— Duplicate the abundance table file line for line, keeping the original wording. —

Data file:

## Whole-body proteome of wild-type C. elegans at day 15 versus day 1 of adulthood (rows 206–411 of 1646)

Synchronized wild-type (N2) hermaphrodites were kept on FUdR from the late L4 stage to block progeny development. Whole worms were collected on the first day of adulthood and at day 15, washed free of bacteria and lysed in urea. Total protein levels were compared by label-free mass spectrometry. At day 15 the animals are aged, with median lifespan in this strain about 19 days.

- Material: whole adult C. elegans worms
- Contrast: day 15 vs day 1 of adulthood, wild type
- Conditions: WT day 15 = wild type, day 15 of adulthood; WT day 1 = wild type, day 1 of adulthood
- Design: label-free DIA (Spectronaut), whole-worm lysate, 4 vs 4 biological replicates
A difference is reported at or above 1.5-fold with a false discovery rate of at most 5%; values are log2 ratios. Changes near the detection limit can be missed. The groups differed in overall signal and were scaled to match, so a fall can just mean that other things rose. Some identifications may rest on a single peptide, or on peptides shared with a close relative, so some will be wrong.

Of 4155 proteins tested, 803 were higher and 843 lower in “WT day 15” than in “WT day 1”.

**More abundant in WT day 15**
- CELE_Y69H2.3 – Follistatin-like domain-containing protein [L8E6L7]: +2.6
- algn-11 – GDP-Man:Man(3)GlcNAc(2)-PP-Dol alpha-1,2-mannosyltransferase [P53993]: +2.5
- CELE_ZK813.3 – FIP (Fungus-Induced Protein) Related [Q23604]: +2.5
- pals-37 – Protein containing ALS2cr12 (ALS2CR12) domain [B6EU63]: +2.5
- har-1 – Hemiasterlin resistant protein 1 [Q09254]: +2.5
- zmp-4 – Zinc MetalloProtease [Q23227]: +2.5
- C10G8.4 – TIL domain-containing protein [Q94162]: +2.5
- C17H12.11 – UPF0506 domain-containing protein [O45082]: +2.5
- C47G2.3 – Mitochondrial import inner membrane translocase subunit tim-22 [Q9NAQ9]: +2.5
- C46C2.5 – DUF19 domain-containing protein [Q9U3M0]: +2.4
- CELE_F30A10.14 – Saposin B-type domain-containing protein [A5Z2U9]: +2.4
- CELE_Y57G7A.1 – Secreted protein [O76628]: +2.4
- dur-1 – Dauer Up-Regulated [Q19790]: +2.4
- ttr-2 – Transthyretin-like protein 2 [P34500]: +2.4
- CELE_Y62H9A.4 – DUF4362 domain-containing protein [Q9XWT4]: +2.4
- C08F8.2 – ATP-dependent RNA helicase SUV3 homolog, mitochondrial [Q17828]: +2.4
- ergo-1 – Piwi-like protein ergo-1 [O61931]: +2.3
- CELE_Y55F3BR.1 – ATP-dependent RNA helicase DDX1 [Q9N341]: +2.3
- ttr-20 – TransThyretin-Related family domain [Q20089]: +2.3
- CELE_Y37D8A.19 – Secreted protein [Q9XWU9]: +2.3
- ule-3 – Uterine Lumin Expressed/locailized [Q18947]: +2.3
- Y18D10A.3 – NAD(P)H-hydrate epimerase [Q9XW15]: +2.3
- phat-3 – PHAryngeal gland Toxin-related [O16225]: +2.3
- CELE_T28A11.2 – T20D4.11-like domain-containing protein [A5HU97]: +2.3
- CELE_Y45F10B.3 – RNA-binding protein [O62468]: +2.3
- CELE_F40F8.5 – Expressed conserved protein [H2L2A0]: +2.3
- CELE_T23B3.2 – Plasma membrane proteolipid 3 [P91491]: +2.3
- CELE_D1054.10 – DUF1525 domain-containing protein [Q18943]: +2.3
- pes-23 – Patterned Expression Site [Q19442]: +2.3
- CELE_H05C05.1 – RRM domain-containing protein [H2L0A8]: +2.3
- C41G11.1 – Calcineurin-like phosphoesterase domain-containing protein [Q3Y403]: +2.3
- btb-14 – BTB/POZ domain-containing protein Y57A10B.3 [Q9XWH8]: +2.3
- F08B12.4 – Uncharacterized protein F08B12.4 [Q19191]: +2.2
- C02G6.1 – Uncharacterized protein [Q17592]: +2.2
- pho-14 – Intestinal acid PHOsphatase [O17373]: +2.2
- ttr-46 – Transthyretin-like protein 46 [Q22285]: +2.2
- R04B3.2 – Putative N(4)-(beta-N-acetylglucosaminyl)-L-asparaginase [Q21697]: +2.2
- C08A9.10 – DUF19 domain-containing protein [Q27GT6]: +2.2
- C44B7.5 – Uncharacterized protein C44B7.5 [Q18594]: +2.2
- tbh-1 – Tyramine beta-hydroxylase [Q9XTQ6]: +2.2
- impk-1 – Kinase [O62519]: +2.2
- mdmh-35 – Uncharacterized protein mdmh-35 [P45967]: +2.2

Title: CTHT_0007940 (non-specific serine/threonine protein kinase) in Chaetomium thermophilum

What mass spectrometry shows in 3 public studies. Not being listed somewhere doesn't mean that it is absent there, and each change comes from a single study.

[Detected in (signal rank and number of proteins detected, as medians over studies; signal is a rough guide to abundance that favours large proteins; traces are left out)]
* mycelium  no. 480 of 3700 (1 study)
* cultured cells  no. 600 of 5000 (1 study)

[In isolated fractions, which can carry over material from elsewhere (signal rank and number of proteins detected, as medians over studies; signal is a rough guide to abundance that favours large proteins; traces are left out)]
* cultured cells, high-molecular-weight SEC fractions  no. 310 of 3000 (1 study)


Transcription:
## Whole-body proteome of wild-type C. elegans at day 15 versus day 1 of adulthood (rows 206–411 of 1646)

Synchronized wild-type (N2) hermaphrodites were kept on FUdR from the late L4 stage to block progeny development. Whole worms were collected on the first day of adulthood and at day 15, washed free of bacteria and lysed in urea. Total protein levels were compared by label-free mass spectrometry. At day 15 the animals are aged, with median lifespan in this strain about 19 days.

- Material: whole adult C. elegans worms
- Contrast: day 15 vs day 1 of adulthood, wild type
- Conditions: WT day 15 = wild type, day 15 of adulthood; WT day 1 = wild type, day 1 of adulthood
- Design: label-free DIA (Spectronaut), whole-worm lysate, 4 vs 4 biological replicates
A difference is reported at or above 1.5-fold with a false discovery rate of at most 5%; values are log2 ratios. Changes near the detection limit can be missed. The groups differed in overall signal and were scaled to match, so a fall can just mean that other things rose. Some identifications may rest on a single peptide, or on peptides shared with a close relative, so some will be wrong.

Of 4155 proteins tested, 803 were higher and 843 lower in “WT day 15” than in “WT day 1”.

**More abundant in WT day 15**
- CELE_Y69H2.3 – Follistatin-like domain-containing protein [L8E6L7]: +2.6
- algn-11 – GDP-Man:Man(3)GlcNAc(2)-PP-Dol alpha-1,2-mannosyltransferase [P53993]: +2.5
- CELE_ZK813.3 – FIP (Fungus-Induced Protein) Related [Q23604]: +2.5
- pals-37 – Protein containing ALS2cr12 (ALS2CR12) domain [B6EU63]: +2.5
- har-1 – Hemiasterlin resistant protein 1 [Q09254]: +2.5
- zmp-4 – Zinc MetalloProtease [Q23227]: +2.5
- C10G8.4 – TIL domain-containing protein [Q94162]: +2.5
- C17H12.11 – UPF0506 domain-containing protein [O45082]: +2.5
- C47G2.3 – Mitochondrial import inner membrane translocase subunit tim-22 [Q9NAQ9]: +2.5
- C46C2.5 – DUF19 domain-containing protein [Q9U3M0]: +2.4
- CELE_F30A10.14 – Saposin B-type domain-containing protein [A5Z2U9]: +2.4
- CELE_Y57G7A.1 – Secreted protein [O76628]: +2.4
- dur-1 – Dauer Up-Regulated [Q19790]: +2.4
- ttr-2 – Transthyretin-like protein 2 [P34500]: +2.4
- CELE_Y62H9A.4 – DUF4362 domain-containing protein [Q9XWT4]: +2.4
- C08F8.2 – ATP-dependent RNA helicase SUV3 homolog, mitochondrial [Q17828]: +2.4
- ergo-1 – Piwi-like protein ergo-1 [O61931]: +2.3
- CELE_Y55F3BR.1 – ATP-dependent RNA helicase DDX1 [Q9N341]: +2.3
- ttr-20 – TransThyretin-Related family domain [Q20089]: +2.3
- CELE_Y37D8A.19 – Secreted protein [Q9XWU9]: +2.3
- ule-3 – Uterine Lumin Expressed/locailized [Q18947]: +2.3
- Y18D10A.3 – NAD(P)H-hydrate epimerase [Q9XW15]: +2.3
- phat-3 – PHAryngeal gland Toxin-related [O16225]: +2.3
- CELE_T28A11.2 – T20D4.11-like domain-containing protein [A5HU97]: +2.3
- CELE_Y45F10B.3 – RNA-binding protein [O62468]: +2.3
- CELE_F40F8.5 – Expressed conserved protein [H2L2A0]: +2.3
- CELE_T23B3.2 – Plasma membrane proteolipid 3 [P91491]: +2.3
- CELE_D1054.10 – DUF1525 domain-containing protein [Q18943]: +2.3
- pes-23 – Patterned Expression Site [Q19442]: +2.3
- CELE_H05C05.1 – RRM domain-containing protein [H2L0A8]: +2.3
- C41G11.1 – Calcineurin-like phosphoesterase domain-containing protein [Q3Y403]: +2.3
- btb-14 – BTB/POZ domain-containing protein Y57A10B.3 [Q9XWH8]: +2.3
- F08B12.4 – Uncharacterized protein F08B12.4 [Q19191]: +2.2
- C02G6.1 – Uncharacterized protein [Q17592]: +2.2
- pho-14 – Intestinal acid PHOsphatase [O17373]: +2.2
- ttr-46 – Transthyretin-like protein 46 [Q22285]: +2.2
- R04B3.2 – Putative N(4)-(beta-N-acetylglucosaminyl)-L-asparaginase [Q21697]: +2.2
- C08A9.10 – DUF19 domain-containing protein [Q27GT6]: +2.2
- C44B7.5 – Uncharacterized protein C44B7.5 [Q18594]: +2.2
- tbh-1 – Tyramine beta-hydroxylase [Q9XTQ6]: +2.2
- impk-1 – Kinase [O62519]: +2.2
- mdmh-35 – Uncharacterized protein mdmh-35 [P45967]: +2.2

Title: CTHT_0007940 (non-specific serine/threonine protein kinase) in Chaetomium thermophilum

What mass spectrometry shows in 3 public studies. Not being listed somewhere doesn't mean that it is absent there, and each change comes from a single study.

[Detected in (signal rank and number of proteins detected, as medians over studies; signal is a rough guide to abundance that favours large proteins; traces are left out)]
* mycelium  no. 480 of 3700 (1 study)
* cultured cells  no. 600 of 5000 (1 study)

[In isolated fractions, which can carry over material from elsewhere (signal rank and number of proteins detected, as medians over studies; signal is a rough guide to abundance that favours large proteins; traces are left out)]
* cultured cells, high-molecular-weight SEC fractions  no. 310 of 3000 (1 study)